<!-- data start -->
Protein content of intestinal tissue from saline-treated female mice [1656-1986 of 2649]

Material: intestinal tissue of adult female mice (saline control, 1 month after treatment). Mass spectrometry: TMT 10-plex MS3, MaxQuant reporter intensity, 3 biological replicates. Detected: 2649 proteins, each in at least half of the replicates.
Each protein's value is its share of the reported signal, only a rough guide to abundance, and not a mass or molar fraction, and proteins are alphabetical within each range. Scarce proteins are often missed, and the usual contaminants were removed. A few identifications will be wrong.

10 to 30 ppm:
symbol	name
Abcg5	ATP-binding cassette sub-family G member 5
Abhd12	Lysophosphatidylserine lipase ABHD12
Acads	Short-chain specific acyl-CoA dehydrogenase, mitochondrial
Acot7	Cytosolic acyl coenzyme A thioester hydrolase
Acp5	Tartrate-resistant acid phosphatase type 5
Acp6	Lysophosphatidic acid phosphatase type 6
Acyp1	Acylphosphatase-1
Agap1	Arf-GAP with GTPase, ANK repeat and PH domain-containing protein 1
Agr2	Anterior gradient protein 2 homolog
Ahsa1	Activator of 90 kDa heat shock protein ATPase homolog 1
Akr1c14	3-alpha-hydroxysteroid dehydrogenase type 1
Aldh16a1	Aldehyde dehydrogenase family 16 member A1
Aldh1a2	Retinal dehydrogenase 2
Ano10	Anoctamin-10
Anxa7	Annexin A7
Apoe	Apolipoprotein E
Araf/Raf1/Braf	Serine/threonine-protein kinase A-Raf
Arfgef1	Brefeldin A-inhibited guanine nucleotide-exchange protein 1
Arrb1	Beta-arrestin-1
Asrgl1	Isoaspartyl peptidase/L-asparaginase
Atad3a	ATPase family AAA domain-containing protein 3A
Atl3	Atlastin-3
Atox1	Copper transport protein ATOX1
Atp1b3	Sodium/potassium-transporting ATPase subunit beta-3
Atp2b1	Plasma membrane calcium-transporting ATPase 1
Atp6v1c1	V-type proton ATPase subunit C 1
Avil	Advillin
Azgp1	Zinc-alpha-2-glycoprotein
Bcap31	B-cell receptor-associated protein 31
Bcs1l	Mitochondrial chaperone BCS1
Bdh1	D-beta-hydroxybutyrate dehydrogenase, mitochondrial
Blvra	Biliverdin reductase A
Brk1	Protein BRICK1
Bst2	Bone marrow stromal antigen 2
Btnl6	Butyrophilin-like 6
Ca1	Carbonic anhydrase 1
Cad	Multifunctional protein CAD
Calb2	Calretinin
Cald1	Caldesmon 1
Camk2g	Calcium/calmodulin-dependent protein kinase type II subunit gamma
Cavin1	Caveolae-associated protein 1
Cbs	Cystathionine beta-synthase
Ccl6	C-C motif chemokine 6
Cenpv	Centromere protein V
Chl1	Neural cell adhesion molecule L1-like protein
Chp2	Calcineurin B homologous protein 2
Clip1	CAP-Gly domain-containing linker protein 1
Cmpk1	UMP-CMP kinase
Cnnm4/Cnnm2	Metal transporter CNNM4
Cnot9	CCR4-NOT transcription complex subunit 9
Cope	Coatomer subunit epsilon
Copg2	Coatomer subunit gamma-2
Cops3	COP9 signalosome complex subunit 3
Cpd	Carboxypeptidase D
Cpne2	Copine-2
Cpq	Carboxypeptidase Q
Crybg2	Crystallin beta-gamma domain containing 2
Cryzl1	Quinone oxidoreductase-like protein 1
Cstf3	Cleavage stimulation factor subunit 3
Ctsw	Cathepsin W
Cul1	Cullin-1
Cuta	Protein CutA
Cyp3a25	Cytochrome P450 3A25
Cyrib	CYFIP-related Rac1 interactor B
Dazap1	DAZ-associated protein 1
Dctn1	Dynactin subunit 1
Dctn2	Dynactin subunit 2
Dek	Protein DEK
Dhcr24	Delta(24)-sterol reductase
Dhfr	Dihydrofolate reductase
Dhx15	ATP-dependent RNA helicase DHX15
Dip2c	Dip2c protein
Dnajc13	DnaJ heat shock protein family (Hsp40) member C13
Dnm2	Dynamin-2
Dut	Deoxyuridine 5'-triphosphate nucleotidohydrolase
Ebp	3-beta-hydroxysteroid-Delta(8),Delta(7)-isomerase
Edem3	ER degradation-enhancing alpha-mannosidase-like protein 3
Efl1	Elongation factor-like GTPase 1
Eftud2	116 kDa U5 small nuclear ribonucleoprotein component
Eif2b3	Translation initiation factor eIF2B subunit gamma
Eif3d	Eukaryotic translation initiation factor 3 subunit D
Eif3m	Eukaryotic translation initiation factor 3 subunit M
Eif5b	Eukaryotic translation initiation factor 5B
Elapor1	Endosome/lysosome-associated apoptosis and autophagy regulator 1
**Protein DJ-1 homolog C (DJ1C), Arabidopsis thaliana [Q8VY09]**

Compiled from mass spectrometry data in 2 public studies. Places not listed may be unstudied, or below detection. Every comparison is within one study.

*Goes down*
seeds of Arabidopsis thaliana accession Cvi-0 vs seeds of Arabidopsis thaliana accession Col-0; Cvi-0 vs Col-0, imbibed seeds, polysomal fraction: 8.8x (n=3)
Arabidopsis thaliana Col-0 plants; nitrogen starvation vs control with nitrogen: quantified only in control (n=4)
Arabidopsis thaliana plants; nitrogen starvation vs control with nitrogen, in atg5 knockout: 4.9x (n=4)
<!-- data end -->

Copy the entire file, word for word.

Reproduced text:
Protein content of intestinal tissue from saline-treated female mice [1656-1986 of 2649]

Material: intestinal tissue of adult female mice (saline control, 1 month after treatment). Mass spectrometry: TMT 10-plex MS3, MaxQuant reporter intensity, 3 biological replicates. Detected: 2649 proteins, each in at least half of the replicates.
Each protein's value is its share of the reported signal, only a rough guide to abundance, and not a mass or molar fraction, and proteins are alphabetical within each range. Scarce proteins are often missed, and the usual contaminants were removed. A few identifications will be wrong.

10 to 30 ppm:
symbol	name
Abcg5	ATP-binding cassette sub-family G member 5
Abhd12	Lysophosphatidylserine lipase ABHD12
Acads	Short-chain specific acyl-CoA dehydrogenase, mitochondrial
Acot7	Cytosolic acyl coenzyme A thioester hydrolase
Acp5	Tartrate-resistant acid phosphatase type 5
Acp6	Lysophosphatidic acid phosphatase type 6
Acyp1	Acylphosphatase-1
Agap1	Arf-GAP with GTPase, ANK repeat and PH domain-containing protein 1
Agr2	Anterior gradient protein 2 homolog
Ahsa1	Activator of 90 kDa heat shock protein ATPase homolog 1
Akr1c14	3-alpha-hydroxysteroid dehydrogenase type 1
Aldh16a1	Aldehyde dehydrogenase family 16 member A1
Aldh1a2	Retinal dehydrogenase 2
Ano10	Anoctamin-10
Anxa7	Annexin A7
Apoe	Apolipoprotein E
Araf/Raf1/Braf	Serine/threonine-protein kinase A-Raf
Arfgef1	Brefeldin A-inhibited guanine nucleotide-exchange protein 1
Arrb1	Beta-arrestin-1
Asrgl1	Isoaspartyl peptidase/L-asparaginase
Atad3a	ATPase family AAA domain-containing protein 3A
Atl3	Atlastin-3
Atox1	Copper transport protein ATOX1
Atp1b3	Sodium/potassium-transporting ATPase subunit beta-3
Atp2b1	Plasma membrane calcium-transporting ATPase 1
Atp6v1c1	V-type proton ATPase subunit C 1
Avil	Advillin
Azgp1	Zinc-alpha-2-glycoprotein
Bcap31	B-cell receptor-associated protein 31
Bcs1l	Mitochondrial chaperone BCS1
Bdh1	D-beta-hydroxybutyrate dehydrogenase, mitochondrial
Blvra	Biliverdin reductase A
Brk1	Protein BRICK1
Bst2	Bone marrow stromal antigen 2
Btnl6	Butyrophilin-like 6
Ca1	Carbonic anhydrase 1
Cad	Multifunctional protein CAD
Calb2	Calretinin
Cald1	Caldesmon 1
Camk2g	Calcium/calmodulin-dependent protein kinase type II subunit gamma
Cavin1	Caveolae-associated protein 1
Cbs	Cystathionine beta-synthase
Ccl6	C-C motif chemokine 6
Cenpv	Centromere protein V
Chl1	Neural cell adhesion molecule L1-like protein
Chp2	Calcineurin B homologous protein 2
Clip1	CAP-Gly domain-containing linker protein 1
Cmpk1	UMP-CMP kinase
Cnnm4/Cnnm2	Metal transporter CNNM4
Cnot9	CCR4-NOT transcription complex subunit 9
Cope	Coatomer subunit epsilon
Copg2	Coatomer subunit gamma-2
Cops3	COP9 signalosome complex subunit 3
Cpd	Carboxypeptidase D
Cpne2	Copine-2
Cpq	Carboxypeptidase Q
Crybg2	Crystallin beta-gamma domain containing 2
Cryzl1	Quinone oxidoreductase-like protein 1
Cstf3	Cleavage stimulation factor subunit 3
Ctsw	Cathepsin W
Cul1	Cullin-1
Cuta	Protein CutA
Cyp3a25	Cytochrome P450 3A25
Cyrib	CYFIP-related Rac1 interactor B
Dazap1	DAZ-associated protein 1
Dctn1	Dynactin subunit 1
Dctn2	Dynactin subunit 2
Dek	Protein DEK
Dhcr24	Delta(24)-sterol reductase
Dhfr	Dihydrofolate reductase
Dhx15	ATP-dependent RNA helicase DHX15
Dip2c	Dip2c protein
Dnajc13	DnaJ heat shock protein family (Hsp40) member C13
Dnm2	Dynamin-2
Dut	Deoxyuridine 5'-triphosphate nucleotidohydrolase
Ebp	3-beta-hydroxysteroid-Delta(8),Delta(7)-isomerase
Edem3	ER degradation-enhancing alpha-mannosidase-like protein 3
Efl1	Elongation factor-like GTPase 1
Eftud2	116 kDa U5 small nuclear ribonucleoprotein component
Eif2b3	Translation initiation factor eIF2B subunit gamma
Eif3d	Eukaryotic translation initiation factor 3 subunit D
Eif3m	Eukaryotic translation initiation factor 3 subunit M
Eif5b	Eukaryotic translation initiation factor 5B
Elapor1	Endosome/lysosome-associated apoptosis and autophagy regulator 1
**Protein DJ-1 homolog C (DJ1C), Arabidopsis thaliana [Q8VY09]**

Compiled from mass spectrometry data in 2 public studies. Places not listed may be unstudied, or below detection. Every comparison is within one study.

*Goes down*
seeds of Arabidopsis thaliana accession Cvi-0 vs seeds of Arabidopsis thaliana accession Col-0; Cvi-0 vs Col-0, imbibed seeds, polysomal fraction: 8.8x (n=3)
Arabidopsis thaliana Col-0 plants; nitrogen starvation vs control with nitrogen: quantified only in control (n=4)
Arabidopsis thaliana plants; nitrogen starvation vs control with nitrogen, in atg5 knockout: 4.9x (n=4)